Japan picks "schoolgirl" among cute ambassadors
By Isabel Reynolds
TOKYO (Reuters) - Ever seen an ambassador dressed from head to foot in pastel frills? How about a diplomatic envoy in a mini-skirted school uniform?
In a bid to raise its international profile, Tokyo has appointed three young women as cultural envoys because they represent Japan's long-running craze for all things cute.
Inspired by the characters in Japan's distinctive "anime" animated films and "manga" cartoon books, one of the new ambassadors dresses as a schoolgirl, another as a Victorian doll in voluminous frilly skirts.
The third of the women, presented at a news conference on Thursday, was a singer dressed in a polka dot shirt with a bunny print, offset by bouffant back-combed hair, a look that has made her a fashion leader in Tokyo teens' favorite haunt, Harajuku.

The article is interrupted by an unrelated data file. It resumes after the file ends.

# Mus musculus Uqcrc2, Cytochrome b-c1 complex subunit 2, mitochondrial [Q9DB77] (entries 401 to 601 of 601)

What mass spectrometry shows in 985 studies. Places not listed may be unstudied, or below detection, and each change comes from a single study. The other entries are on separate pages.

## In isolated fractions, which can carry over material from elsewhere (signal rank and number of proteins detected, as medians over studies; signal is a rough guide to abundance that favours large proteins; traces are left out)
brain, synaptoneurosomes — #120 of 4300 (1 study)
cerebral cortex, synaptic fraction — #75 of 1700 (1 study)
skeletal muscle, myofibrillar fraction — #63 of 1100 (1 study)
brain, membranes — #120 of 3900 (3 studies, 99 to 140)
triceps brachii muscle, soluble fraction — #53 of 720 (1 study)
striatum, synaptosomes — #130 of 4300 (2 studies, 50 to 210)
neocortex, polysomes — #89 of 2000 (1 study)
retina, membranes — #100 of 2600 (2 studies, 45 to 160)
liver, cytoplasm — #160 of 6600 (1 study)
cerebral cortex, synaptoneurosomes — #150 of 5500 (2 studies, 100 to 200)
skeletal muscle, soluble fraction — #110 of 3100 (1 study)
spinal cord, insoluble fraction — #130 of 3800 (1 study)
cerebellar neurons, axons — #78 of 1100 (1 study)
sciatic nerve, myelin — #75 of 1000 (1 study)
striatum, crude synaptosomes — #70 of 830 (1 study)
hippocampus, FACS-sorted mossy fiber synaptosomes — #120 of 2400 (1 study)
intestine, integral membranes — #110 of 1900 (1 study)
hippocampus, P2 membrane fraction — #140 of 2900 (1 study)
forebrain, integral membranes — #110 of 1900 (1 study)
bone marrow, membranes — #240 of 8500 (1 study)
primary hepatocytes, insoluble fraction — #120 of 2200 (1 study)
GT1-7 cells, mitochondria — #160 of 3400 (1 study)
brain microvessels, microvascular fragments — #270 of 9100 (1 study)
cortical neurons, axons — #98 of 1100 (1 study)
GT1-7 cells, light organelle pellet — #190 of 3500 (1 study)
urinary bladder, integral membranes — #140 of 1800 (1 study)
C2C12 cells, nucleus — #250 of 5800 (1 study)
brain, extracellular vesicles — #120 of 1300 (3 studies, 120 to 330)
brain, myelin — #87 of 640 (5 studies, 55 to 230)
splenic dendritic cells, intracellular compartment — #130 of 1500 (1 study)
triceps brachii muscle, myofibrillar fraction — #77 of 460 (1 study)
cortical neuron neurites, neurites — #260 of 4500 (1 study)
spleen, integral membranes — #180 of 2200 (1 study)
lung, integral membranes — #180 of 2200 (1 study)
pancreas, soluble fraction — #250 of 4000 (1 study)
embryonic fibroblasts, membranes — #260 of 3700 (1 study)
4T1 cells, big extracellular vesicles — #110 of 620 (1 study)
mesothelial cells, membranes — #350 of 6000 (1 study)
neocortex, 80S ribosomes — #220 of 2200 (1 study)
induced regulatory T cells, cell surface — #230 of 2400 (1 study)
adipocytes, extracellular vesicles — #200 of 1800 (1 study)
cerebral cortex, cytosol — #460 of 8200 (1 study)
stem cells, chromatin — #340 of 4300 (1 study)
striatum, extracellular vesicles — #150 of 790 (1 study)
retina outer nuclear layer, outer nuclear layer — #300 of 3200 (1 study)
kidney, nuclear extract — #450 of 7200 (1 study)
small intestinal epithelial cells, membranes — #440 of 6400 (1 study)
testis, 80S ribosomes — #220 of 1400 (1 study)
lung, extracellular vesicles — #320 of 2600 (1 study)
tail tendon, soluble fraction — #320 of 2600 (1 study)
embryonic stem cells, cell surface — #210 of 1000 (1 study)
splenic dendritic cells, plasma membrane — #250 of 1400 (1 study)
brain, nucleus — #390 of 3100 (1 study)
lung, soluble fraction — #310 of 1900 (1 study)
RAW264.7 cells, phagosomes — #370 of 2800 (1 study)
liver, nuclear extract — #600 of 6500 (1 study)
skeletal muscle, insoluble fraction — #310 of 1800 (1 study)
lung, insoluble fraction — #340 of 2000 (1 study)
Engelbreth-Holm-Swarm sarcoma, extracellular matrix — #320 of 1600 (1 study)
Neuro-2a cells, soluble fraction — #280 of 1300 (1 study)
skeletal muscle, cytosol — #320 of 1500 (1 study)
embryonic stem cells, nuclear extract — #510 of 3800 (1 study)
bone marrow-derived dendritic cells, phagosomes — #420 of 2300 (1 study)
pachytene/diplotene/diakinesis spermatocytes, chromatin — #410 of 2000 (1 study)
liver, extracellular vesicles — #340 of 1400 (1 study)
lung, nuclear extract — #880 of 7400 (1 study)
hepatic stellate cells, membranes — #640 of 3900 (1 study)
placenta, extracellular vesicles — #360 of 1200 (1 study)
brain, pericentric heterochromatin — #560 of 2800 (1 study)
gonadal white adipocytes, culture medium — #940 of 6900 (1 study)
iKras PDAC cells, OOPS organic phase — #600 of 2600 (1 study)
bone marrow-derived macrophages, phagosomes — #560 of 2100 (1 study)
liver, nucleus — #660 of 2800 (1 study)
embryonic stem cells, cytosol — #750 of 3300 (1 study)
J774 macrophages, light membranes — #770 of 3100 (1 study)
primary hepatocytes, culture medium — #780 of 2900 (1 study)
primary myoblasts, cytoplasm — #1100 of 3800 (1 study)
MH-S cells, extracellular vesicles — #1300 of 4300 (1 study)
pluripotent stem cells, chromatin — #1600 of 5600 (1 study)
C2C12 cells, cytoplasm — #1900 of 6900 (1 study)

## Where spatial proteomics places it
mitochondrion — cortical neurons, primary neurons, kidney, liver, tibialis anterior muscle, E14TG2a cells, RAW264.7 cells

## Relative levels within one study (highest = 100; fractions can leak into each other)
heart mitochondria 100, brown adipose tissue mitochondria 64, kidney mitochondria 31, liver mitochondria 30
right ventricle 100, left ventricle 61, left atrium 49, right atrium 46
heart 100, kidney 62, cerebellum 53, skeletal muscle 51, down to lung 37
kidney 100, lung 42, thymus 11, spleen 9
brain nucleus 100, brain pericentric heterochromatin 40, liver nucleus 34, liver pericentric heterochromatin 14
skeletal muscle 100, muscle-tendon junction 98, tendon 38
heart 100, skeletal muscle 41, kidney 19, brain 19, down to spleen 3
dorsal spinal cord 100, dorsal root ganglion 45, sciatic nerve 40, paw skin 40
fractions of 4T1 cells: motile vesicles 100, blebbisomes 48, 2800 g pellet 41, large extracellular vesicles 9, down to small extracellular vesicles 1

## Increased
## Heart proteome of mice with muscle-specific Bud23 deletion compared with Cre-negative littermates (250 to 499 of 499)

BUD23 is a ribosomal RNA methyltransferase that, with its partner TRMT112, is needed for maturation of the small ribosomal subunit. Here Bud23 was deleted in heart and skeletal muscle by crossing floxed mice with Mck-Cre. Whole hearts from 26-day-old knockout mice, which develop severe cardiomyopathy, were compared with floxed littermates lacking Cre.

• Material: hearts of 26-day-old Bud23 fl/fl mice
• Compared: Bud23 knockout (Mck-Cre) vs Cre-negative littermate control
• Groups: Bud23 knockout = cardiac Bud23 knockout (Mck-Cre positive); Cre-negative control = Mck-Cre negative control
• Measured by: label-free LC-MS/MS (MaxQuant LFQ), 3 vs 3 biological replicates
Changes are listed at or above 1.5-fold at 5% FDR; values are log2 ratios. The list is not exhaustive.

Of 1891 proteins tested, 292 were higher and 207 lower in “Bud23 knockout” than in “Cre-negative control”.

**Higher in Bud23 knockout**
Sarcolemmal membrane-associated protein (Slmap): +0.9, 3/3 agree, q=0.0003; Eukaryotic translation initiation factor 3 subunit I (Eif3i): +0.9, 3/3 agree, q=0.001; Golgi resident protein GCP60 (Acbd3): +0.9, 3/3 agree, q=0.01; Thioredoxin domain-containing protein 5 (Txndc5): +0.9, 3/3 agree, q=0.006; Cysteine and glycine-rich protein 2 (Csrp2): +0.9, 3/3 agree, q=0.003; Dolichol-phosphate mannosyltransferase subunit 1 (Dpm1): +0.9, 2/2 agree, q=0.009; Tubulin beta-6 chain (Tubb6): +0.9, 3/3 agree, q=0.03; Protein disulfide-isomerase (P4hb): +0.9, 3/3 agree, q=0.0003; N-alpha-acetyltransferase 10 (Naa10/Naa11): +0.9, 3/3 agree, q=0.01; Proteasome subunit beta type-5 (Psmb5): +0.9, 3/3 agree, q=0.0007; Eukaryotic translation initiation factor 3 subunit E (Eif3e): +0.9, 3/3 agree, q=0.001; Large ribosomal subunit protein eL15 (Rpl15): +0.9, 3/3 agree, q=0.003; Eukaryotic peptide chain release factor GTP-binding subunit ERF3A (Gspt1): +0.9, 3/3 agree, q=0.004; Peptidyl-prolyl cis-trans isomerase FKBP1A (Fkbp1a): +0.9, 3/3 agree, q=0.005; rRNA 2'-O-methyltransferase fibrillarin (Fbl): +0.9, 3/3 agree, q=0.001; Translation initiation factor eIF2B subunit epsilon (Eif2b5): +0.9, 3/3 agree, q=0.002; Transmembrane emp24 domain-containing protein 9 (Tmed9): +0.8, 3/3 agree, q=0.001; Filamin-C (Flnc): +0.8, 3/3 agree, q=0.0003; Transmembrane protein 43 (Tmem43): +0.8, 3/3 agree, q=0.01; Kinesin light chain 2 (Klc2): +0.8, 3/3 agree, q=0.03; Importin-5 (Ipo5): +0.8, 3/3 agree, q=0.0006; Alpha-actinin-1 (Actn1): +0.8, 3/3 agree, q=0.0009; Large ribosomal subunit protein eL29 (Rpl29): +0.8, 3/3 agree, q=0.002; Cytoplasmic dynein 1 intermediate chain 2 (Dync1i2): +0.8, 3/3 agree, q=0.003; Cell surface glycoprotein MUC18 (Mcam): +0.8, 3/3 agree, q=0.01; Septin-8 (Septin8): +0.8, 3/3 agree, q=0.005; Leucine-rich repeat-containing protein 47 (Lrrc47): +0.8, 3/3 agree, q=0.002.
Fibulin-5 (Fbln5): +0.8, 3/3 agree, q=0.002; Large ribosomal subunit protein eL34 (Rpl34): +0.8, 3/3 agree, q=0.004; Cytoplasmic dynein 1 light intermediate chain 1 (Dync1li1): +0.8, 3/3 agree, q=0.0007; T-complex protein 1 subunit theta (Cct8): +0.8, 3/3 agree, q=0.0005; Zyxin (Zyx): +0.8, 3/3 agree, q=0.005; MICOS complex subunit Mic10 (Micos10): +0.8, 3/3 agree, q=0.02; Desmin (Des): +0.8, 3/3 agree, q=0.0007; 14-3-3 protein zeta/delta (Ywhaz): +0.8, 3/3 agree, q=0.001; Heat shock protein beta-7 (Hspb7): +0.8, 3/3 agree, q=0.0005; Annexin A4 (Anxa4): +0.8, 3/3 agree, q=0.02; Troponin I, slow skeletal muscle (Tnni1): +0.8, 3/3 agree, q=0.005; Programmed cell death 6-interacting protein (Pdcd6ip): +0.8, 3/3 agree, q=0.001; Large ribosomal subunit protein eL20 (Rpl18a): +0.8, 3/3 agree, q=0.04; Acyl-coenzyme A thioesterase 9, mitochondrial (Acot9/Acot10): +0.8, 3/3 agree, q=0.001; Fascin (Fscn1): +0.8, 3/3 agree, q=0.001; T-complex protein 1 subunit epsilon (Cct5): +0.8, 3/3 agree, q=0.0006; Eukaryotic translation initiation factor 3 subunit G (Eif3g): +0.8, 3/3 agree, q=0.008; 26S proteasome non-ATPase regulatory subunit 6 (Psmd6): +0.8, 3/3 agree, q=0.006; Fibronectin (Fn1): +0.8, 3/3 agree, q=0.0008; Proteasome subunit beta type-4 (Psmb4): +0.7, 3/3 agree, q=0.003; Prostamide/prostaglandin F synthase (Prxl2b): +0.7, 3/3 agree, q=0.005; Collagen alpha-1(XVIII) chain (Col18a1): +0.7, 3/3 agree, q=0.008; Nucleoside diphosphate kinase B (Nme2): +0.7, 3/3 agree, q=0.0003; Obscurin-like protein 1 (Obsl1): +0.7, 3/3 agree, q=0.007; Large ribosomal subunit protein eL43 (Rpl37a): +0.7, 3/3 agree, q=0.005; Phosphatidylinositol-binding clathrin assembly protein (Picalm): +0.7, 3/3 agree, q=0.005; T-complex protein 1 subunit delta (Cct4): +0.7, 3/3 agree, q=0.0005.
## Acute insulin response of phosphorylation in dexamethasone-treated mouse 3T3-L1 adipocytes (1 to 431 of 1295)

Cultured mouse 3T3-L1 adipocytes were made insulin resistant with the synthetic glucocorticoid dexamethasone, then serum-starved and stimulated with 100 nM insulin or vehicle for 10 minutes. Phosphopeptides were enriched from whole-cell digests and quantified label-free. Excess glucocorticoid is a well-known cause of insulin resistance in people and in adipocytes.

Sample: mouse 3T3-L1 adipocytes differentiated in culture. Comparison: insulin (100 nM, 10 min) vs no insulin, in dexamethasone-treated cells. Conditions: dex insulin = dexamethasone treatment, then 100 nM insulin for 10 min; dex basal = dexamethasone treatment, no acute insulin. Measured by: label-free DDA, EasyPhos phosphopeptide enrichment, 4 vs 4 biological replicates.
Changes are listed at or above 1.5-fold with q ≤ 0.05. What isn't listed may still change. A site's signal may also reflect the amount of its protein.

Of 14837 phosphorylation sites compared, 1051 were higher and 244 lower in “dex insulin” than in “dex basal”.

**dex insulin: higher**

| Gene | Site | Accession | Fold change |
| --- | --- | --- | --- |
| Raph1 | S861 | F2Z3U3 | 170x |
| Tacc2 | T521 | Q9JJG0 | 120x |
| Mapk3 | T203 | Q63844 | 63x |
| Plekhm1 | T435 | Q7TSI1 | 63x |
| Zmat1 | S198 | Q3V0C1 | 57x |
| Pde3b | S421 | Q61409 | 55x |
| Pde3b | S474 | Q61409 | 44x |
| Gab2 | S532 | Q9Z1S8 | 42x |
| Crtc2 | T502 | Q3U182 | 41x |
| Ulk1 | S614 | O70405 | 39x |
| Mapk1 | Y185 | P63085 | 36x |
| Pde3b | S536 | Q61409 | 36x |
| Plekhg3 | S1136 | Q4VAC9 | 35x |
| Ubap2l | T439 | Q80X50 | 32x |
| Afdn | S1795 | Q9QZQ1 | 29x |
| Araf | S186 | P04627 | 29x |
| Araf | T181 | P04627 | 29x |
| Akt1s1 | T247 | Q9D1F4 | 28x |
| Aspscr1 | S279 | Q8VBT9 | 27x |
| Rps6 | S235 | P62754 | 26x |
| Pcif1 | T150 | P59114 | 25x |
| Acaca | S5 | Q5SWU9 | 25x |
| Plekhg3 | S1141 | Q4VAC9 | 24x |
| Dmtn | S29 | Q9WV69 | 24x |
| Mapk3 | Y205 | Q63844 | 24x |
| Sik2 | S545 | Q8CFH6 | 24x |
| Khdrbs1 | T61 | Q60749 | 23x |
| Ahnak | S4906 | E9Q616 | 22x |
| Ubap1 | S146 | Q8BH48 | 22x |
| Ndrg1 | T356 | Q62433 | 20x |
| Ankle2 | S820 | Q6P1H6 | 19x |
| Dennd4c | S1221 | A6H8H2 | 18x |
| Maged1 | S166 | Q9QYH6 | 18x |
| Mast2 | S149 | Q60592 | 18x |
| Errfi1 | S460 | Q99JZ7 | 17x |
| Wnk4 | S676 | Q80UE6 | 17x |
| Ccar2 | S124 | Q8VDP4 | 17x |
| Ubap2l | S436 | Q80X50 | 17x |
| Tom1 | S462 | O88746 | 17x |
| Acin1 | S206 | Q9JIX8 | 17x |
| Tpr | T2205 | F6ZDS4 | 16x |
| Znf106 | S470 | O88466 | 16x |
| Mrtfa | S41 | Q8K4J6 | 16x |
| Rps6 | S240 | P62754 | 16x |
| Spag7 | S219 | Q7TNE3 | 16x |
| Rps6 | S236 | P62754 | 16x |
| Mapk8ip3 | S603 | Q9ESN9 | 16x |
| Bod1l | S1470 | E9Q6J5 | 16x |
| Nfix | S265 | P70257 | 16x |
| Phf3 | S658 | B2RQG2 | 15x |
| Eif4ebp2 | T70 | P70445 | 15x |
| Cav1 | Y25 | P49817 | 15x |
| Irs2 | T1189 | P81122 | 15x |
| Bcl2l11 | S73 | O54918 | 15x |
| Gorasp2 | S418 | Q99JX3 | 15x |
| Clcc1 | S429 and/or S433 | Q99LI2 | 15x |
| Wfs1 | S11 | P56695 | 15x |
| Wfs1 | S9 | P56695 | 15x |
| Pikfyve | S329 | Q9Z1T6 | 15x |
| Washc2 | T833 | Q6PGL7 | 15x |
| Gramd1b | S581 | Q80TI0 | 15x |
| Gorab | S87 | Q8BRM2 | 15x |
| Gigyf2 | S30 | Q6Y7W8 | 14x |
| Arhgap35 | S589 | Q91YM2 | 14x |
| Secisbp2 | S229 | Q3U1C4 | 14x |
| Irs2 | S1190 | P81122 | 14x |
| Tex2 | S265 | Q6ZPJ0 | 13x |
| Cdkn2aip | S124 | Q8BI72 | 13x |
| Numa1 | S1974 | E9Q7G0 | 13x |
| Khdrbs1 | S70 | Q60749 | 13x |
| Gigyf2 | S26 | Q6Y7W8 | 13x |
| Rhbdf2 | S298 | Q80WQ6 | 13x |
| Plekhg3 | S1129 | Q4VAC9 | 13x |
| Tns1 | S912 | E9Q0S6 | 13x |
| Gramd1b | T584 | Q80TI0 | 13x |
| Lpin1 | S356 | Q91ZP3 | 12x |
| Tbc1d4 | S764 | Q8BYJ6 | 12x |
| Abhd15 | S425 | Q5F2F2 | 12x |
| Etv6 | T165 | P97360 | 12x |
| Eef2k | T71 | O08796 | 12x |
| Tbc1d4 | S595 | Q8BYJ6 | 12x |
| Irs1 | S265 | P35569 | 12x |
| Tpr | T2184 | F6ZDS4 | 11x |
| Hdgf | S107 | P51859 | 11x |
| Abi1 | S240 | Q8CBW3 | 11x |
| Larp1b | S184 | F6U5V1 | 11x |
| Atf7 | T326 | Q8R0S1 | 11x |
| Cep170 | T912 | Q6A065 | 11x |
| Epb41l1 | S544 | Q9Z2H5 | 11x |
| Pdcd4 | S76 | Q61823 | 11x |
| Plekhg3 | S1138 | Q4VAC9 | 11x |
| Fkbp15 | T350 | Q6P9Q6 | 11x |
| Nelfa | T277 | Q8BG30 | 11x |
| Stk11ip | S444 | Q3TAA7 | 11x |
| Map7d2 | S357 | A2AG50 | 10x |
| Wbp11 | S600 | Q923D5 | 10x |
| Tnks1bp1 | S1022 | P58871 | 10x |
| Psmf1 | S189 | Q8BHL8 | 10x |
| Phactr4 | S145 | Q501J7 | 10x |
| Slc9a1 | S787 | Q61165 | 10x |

Japan wants to exploit the popularity of the "kawaii" (cute) culture, which has influenced young people in Asia and Europe.
"It's all about mutual understanding," said Tsutomu Nakagawa, the head of the cultural affairs division at the Foreign Ministry, after presenting the three envoys to the foreign media.
"We want people abroad to know these kind of people exist in Japan and to feel close to them."
Faced with the prospect of being overtaken in both economic and military might by giant neighbor China, Japan has been making concerted efforts to boost its "soft power," a strategy that analysts see as important. Continued...